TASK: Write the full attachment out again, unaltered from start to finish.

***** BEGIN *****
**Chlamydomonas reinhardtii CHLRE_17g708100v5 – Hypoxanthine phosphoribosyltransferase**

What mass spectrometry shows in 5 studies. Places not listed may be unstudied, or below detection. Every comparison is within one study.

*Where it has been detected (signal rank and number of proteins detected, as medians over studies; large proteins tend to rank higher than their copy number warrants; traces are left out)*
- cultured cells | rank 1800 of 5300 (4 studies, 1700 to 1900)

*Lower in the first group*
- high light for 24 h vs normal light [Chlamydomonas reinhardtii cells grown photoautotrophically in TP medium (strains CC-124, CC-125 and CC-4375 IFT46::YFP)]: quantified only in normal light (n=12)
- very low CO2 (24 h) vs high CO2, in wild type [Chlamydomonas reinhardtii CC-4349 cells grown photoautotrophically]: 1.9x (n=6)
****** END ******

**Chlamydomonas reinhardtii CHLRE_17g708100v5 – Hypoxanthine phosphoribosyltransferase**

What mass spectrometry shows in 5 studies. Places not listed may be unstudied, or below detection. Every comparison is within one study.

*Where it has been detected (signal rank and number of proteins detected, as medians over studies; large proteins tend to rank higher than their copy number warrants; traces are left out)*
- cultured cells | rank 1800 of 5300 (4 studies, 1700 to 1900)

*Lower in the first group*
- high light for 24 h vs normal light [Chlamydomonas reinhardtii cells grown photoautotrophically in TP medium (strains CC-124, CC-125 and CC-4375 IFT46::YFP)]: quantified only in normal light (n=12)
- very low CO2 (24 h) vs high CO2, in wild type [Chlamydomonas reinhardtii CC-4349 cells grown photoautotrophically]: 1.9x (n=6)